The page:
Toxic shock syndrome
The toxic shock syndrome ( TSS , colloquially sometimes referred to as "tampon disease") is a serious circulatory and organ failure, which occurs very rarely with about one case per 200,000 population per year, caused by bacterial toxins . Mostly they come from the bacterium Staphylococcus aureus , more rarely from streptococci ( streptococci-induced toxic shock syndrome ).
The toxins produced by Staphylococcus aureus lead to the main symptoms of fever , drop in blood pressure and a rash . Further consequences are muscle pain, nausea and diarrhea , kidney and liver damage, clouding of consciousness and multi-organ failure .
- Body temperature ≥ 38.9 ° C, low blood pressure (accompanied by fainting or dizziness ), widespread rash, peeling skin (especially on the palms of the hands and soles of the feet , 1–2 weeks after the onset of the disease)
- Damage to at least three of the following organ systems: gastrointestinal tract ( vomiting or diarrhea ), muscles (severe muscle pain ), liver (decreased liver function), kidneys (decreased urination or increase in creatinine levels ), blood (hematomas), central nervous system (disorientation or Confusion), mucous membranes (reddening of the eyes as well as of the oral and vaginal mucosa)
In principle, any purulent wound can be the gateway for the TSS pathogen. However, it is believed that some of the TSS cases come from infected tampons . This assumption led to numerous lawsuits in the United States, including that of attorney Tom Riley v Procter & Gamble , described in his book The Price of a Life .
The streptococcal-induced Toxic Shock Syndrome (STSS) is the most threatening form of a so-called invasive streptococcal infection, i.e., a infection , wherein the streptococci invade the body. It is mainly caused by type A streptococci , but also type C or type G streptococci.
Certain exotoxins (so-called superantigens ), which are produced by human-pathogenic strains of Staphylococcus aureus and Streptococcus pyogenes , have been identified as the cause of the disease . Due to improved production conditions in tampon manufacture, the number of tampon-induced TSS has decreased significantly. Other relevant sources of infection in women can be diaphragms and vaginal sponges . A wound infection can also trigger a TSS.
The CDC suggested the following criteria for defining streptococcal-induced toxic shock syndrome:
- Detection of type A streptococci, hypotension (low blood pressure), and at least two of the following symptoms:
- Damage to the kidneys (decreased urine excretion), coagulopathy (bleeding disorders), liver dysfunction, skin rash (which can spread, especially 1–2 weeks after the onset of the disease), breathing difficulties, tissue necrosis ( myositis , necrotizing fasciitis , gangrene )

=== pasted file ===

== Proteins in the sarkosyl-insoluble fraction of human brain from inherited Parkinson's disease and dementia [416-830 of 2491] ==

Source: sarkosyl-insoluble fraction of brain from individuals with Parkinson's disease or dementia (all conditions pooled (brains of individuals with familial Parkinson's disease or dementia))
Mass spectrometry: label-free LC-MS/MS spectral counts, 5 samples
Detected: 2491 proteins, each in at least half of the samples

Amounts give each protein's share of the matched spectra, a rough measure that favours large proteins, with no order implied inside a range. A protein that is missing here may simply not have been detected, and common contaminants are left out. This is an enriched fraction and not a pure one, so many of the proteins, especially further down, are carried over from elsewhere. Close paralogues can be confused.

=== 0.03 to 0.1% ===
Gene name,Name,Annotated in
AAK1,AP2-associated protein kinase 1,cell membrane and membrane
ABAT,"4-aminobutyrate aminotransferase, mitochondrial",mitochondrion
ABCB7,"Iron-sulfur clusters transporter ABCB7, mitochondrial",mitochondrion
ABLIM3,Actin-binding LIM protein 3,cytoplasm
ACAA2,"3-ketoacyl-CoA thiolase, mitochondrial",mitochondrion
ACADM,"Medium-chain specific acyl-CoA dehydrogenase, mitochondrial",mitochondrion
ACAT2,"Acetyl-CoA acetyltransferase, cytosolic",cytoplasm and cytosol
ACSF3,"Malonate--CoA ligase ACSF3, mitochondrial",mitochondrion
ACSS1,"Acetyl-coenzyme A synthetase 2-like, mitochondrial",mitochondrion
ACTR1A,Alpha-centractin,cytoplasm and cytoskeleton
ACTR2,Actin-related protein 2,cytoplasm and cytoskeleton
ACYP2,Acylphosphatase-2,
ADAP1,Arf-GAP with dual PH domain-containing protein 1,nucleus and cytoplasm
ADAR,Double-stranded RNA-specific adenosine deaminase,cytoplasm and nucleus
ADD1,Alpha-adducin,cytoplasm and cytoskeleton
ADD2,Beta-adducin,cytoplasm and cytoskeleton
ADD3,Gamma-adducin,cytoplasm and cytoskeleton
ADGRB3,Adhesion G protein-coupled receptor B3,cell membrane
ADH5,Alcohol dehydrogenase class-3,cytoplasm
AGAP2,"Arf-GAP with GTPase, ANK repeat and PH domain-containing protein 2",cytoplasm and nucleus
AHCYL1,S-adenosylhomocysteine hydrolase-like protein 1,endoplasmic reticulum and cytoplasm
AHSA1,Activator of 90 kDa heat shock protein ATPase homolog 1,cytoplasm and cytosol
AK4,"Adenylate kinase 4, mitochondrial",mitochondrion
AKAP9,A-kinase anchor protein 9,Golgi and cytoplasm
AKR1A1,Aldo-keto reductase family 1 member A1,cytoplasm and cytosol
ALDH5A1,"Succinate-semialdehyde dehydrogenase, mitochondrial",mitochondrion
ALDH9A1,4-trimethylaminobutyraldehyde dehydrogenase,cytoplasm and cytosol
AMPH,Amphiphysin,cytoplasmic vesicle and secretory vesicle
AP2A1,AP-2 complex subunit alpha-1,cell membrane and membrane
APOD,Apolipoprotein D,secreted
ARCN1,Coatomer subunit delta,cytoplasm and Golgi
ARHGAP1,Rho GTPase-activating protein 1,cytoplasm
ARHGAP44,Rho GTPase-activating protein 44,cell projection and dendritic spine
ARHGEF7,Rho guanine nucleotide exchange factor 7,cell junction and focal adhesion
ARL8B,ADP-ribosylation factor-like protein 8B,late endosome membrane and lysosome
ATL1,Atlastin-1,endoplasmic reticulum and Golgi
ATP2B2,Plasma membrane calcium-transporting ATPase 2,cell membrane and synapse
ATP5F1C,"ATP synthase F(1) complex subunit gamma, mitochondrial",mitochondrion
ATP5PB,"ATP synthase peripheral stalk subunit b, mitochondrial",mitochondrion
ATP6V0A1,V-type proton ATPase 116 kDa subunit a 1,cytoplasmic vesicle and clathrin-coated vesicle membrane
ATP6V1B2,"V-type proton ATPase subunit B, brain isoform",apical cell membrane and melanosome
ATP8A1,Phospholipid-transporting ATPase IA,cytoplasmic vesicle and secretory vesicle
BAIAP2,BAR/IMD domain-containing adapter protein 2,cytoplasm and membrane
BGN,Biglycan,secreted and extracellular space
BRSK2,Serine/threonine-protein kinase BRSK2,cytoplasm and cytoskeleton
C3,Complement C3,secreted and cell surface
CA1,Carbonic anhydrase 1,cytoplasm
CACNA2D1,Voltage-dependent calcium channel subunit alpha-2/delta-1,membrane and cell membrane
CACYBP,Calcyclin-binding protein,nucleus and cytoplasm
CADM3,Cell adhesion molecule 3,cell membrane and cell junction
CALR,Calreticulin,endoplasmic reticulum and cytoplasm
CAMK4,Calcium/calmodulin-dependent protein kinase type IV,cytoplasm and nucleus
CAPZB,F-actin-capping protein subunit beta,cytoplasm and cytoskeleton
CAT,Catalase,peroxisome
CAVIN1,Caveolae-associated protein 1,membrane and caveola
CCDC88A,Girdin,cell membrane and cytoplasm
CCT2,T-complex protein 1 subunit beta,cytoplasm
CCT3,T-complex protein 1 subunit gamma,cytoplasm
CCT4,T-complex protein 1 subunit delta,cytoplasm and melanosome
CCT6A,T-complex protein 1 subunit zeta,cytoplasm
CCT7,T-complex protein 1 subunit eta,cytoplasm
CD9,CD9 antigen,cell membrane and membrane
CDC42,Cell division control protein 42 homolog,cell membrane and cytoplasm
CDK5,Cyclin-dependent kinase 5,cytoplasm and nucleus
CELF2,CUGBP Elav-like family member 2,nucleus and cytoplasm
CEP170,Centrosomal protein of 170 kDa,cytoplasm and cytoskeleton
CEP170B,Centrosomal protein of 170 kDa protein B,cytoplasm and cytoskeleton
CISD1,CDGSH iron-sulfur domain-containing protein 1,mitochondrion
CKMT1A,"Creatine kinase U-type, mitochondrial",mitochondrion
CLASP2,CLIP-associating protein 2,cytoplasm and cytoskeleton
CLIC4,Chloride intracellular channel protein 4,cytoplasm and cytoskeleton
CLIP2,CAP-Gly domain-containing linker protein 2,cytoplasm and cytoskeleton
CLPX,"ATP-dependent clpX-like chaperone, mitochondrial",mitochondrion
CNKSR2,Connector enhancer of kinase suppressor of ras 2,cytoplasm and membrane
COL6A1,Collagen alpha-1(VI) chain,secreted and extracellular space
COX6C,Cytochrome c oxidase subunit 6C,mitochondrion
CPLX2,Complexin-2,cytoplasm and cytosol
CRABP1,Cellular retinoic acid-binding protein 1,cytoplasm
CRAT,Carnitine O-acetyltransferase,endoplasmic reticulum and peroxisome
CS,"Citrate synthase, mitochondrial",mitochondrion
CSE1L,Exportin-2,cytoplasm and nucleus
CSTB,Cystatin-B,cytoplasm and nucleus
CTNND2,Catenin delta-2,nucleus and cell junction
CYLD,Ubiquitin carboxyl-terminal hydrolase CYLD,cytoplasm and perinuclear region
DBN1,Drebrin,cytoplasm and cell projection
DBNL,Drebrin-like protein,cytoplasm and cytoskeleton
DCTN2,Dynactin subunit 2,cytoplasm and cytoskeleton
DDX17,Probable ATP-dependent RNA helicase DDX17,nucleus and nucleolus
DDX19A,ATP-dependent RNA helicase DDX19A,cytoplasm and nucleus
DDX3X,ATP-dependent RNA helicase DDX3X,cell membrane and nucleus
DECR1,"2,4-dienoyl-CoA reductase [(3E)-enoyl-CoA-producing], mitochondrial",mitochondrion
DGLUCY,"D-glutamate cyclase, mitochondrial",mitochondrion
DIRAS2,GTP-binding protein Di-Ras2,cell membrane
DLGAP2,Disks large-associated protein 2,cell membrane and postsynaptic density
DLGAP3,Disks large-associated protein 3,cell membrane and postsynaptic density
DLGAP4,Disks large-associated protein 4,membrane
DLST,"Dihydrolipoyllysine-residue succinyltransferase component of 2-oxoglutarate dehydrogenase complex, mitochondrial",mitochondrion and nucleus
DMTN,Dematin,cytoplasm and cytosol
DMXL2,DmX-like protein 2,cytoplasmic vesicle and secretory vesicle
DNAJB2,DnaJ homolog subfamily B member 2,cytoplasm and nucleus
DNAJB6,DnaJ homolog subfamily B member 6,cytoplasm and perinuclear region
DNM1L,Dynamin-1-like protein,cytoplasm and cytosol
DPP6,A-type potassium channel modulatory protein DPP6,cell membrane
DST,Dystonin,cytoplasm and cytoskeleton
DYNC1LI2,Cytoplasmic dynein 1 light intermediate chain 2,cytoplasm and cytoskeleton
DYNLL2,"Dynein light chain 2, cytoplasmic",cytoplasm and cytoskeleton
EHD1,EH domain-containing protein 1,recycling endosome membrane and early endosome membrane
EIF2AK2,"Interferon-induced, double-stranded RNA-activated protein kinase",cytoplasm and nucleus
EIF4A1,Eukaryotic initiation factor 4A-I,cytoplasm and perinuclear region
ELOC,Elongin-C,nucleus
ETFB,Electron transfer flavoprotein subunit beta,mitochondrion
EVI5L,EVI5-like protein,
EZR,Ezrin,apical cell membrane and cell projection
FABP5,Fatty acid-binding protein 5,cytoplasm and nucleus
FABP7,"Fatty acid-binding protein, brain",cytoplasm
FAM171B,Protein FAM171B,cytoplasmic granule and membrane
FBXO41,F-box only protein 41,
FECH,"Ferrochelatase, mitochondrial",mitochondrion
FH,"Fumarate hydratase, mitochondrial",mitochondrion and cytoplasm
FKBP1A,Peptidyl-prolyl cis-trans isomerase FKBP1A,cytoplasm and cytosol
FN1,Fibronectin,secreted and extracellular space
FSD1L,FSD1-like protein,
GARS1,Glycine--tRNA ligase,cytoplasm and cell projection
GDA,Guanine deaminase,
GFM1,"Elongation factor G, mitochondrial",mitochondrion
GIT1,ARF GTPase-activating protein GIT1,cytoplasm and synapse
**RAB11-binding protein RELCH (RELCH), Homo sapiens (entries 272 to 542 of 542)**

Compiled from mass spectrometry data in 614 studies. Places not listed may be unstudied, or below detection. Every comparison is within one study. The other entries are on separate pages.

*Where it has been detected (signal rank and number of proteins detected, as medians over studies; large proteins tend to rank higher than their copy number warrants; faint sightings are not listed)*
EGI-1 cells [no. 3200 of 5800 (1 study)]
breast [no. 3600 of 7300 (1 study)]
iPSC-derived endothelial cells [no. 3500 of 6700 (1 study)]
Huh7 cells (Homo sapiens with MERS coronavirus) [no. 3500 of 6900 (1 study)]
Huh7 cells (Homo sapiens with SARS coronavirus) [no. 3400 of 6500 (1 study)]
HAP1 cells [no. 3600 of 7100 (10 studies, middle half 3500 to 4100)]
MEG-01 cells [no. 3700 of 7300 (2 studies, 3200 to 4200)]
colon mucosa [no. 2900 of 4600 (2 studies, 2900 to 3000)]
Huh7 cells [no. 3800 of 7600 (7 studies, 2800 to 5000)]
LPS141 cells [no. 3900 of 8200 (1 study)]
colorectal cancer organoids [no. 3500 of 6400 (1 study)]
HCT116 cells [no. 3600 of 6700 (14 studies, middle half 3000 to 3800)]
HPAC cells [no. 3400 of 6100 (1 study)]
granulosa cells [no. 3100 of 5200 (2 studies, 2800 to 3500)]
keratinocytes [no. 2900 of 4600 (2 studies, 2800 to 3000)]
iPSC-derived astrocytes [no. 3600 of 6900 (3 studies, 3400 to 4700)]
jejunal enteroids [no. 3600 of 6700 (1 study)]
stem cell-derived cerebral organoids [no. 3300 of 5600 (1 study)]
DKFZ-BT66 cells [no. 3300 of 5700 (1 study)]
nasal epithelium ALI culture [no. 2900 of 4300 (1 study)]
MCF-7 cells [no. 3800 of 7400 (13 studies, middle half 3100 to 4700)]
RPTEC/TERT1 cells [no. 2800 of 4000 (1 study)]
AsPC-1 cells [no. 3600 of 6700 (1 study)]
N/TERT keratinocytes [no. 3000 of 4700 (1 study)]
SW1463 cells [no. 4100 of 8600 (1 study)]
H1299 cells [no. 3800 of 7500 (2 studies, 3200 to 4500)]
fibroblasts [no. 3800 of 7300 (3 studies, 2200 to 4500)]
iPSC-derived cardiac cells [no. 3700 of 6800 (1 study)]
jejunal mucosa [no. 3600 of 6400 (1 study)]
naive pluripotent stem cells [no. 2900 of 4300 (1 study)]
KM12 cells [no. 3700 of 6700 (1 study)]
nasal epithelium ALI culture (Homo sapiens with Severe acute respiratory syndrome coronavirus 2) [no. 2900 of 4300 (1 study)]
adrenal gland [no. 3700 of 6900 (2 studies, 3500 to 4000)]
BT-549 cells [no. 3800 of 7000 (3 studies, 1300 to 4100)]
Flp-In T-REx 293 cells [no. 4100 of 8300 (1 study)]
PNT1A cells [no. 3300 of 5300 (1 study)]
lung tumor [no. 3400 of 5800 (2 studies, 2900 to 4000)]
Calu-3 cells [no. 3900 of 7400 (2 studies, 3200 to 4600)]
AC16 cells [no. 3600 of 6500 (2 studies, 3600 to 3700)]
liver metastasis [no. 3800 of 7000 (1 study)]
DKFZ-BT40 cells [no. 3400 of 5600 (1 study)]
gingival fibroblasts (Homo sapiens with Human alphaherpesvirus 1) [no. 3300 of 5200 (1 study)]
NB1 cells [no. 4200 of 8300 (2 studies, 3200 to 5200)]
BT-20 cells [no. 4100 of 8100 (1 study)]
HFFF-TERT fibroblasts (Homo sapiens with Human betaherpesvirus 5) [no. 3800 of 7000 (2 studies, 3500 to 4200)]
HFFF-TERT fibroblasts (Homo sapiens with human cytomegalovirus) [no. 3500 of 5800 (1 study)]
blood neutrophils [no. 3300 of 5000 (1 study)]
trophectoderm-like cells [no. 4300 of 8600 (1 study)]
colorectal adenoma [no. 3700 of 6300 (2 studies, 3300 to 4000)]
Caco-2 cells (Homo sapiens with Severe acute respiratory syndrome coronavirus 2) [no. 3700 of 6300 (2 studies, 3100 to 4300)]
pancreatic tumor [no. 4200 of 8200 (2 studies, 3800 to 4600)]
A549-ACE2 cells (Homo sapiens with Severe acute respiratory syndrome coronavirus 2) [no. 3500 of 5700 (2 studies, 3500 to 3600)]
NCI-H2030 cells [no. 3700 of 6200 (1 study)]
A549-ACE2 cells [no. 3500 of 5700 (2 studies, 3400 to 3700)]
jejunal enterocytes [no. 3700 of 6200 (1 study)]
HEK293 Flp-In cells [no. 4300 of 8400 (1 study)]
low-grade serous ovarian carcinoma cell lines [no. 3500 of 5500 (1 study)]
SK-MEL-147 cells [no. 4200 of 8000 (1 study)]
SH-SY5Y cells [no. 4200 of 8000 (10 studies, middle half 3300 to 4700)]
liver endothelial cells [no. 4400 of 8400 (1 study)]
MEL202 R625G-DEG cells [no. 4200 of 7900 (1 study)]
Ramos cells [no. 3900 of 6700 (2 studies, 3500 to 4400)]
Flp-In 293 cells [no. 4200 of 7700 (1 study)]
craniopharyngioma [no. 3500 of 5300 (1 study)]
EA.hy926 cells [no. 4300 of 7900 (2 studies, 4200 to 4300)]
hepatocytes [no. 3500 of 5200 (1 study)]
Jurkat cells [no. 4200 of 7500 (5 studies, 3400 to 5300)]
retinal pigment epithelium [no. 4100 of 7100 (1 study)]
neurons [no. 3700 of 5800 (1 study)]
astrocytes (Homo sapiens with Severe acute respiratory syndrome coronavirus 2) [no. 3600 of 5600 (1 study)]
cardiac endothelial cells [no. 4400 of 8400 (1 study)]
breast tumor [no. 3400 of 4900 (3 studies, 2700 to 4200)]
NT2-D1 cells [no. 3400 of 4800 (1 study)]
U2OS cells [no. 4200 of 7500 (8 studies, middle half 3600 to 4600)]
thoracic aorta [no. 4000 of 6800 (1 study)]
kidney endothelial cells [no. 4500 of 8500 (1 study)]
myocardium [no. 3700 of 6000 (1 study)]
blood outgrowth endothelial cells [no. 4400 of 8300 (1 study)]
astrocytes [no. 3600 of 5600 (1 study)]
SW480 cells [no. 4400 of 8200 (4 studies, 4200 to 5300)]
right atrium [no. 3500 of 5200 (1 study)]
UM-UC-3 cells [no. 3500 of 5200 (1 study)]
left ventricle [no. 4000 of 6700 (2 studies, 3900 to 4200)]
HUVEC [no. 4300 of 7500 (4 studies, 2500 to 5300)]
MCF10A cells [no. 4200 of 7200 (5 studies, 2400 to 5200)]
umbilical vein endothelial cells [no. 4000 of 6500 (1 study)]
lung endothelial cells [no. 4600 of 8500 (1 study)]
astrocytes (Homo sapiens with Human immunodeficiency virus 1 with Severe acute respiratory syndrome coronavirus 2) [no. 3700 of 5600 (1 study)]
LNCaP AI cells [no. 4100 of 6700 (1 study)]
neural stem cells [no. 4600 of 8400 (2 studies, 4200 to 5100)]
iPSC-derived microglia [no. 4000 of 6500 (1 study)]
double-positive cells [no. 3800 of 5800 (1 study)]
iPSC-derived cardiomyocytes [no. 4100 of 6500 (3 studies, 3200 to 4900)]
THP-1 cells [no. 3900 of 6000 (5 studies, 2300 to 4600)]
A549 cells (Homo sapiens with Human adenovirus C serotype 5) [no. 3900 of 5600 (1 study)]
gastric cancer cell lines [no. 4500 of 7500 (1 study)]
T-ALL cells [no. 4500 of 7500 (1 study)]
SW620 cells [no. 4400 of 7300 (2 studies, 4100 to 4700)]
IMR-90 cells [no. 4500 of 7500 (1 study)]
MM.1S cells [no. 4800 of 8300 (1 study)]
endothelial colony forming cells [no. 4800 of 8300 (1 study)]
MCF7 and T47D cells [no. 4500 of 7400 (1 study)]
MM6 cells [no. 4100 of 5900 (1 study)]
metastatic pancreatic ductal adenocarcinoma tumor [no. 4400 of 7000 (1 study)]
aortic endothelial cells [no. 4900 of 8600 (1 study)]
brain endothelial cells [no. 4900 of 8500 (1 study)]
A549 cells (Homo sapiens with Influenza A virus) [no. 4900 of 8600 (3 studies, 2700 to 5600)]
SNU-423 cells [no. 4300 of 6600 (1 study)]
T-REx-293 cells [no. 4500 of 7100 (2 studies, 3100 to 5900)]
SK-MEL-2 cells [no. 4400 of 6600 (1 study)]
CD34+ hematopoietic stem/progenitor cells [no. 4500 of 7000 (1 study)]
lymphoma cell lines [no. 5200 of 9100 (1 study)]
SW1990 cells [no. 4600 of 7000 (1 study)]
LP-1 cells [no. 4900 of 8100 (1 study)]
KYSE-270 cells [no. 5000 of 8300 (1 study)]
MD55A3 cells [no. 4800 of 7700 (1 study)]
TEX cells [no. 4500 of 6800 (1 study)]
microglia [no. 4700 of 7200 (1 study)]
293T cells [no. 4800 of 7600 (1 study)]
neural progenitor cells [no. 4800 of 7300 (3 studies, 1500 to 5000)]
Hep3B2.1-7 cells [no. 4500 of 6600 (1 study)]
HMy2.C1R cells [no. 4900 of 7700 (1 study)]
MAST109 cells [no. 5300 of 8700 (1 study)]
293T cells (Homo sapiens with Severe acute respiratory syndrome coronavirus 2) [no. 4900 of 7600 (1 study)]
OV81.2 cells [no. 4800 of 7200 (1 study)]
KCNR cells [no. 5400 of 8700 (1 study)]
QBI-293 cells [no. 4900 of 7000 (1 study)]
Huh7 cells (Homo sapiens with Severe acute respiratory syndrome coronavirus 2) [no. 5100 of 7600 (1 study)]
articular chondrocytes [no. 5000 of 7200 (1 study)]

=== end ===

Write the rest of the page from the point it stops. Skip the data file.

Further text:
Other test procedures include blood cultures and blood tests, as well as urine tests .
TSS or STSS is observed in both female and male patients of all ages. As a rule, the disease is based on a local or systemic infection. It is noteworthy that TSS or STSS usually occurs predominantly in previously healthy people between the ages of 20 and 50, although otherwise infants, toddlers, seniors or immunocompromised people are more susceptible to staphylococcal and streptococcal infections.
The disease can be treated well with antibiotics (preferably second generation cephalosporins or amoxicillin ). The treatment of the STSS essentially corresponds to that of the TSS. The treatment is always carried out as an inpatient. The pathogen is fought by administering antibiotics intravenously . The following measures can further support this treatment:
- intravenous hydration to reduce the risk of shock and organ damage
- Stabilization of blood pressure
- Dialysis in patients with kidney failure
- Administration of blood products
- Surgical interventions to clean the source of infection
- Breathing support through the administration of oxygen , sometimes also through artificial respiration
- Information on Strep -Induced Toxic Shock Syndrome from the Centers for Disease Control on cdc.gov
- C. Lang u. a .: Special features of intensive care medicine in the case of toxic shock syndrome ('toxic-shock-syndrome', TSS). Review publication and case report on a TSST-1-associated toxic shock syndrome with ARDS and multiple organ failure after staphylogenic panaritium . In: Der Anaesthesist 52, 2003, No. 9, pp. 805-813 ( doi: 10.1007 / s00101-003-0552-5 ).
- Kehm v. Procter & Gamble Mfg. Co., 724 F.2d 613.
- Tom Riley: The Price of a Life . Adler & Adler, 1986. ISBN 0-917561-06-6 .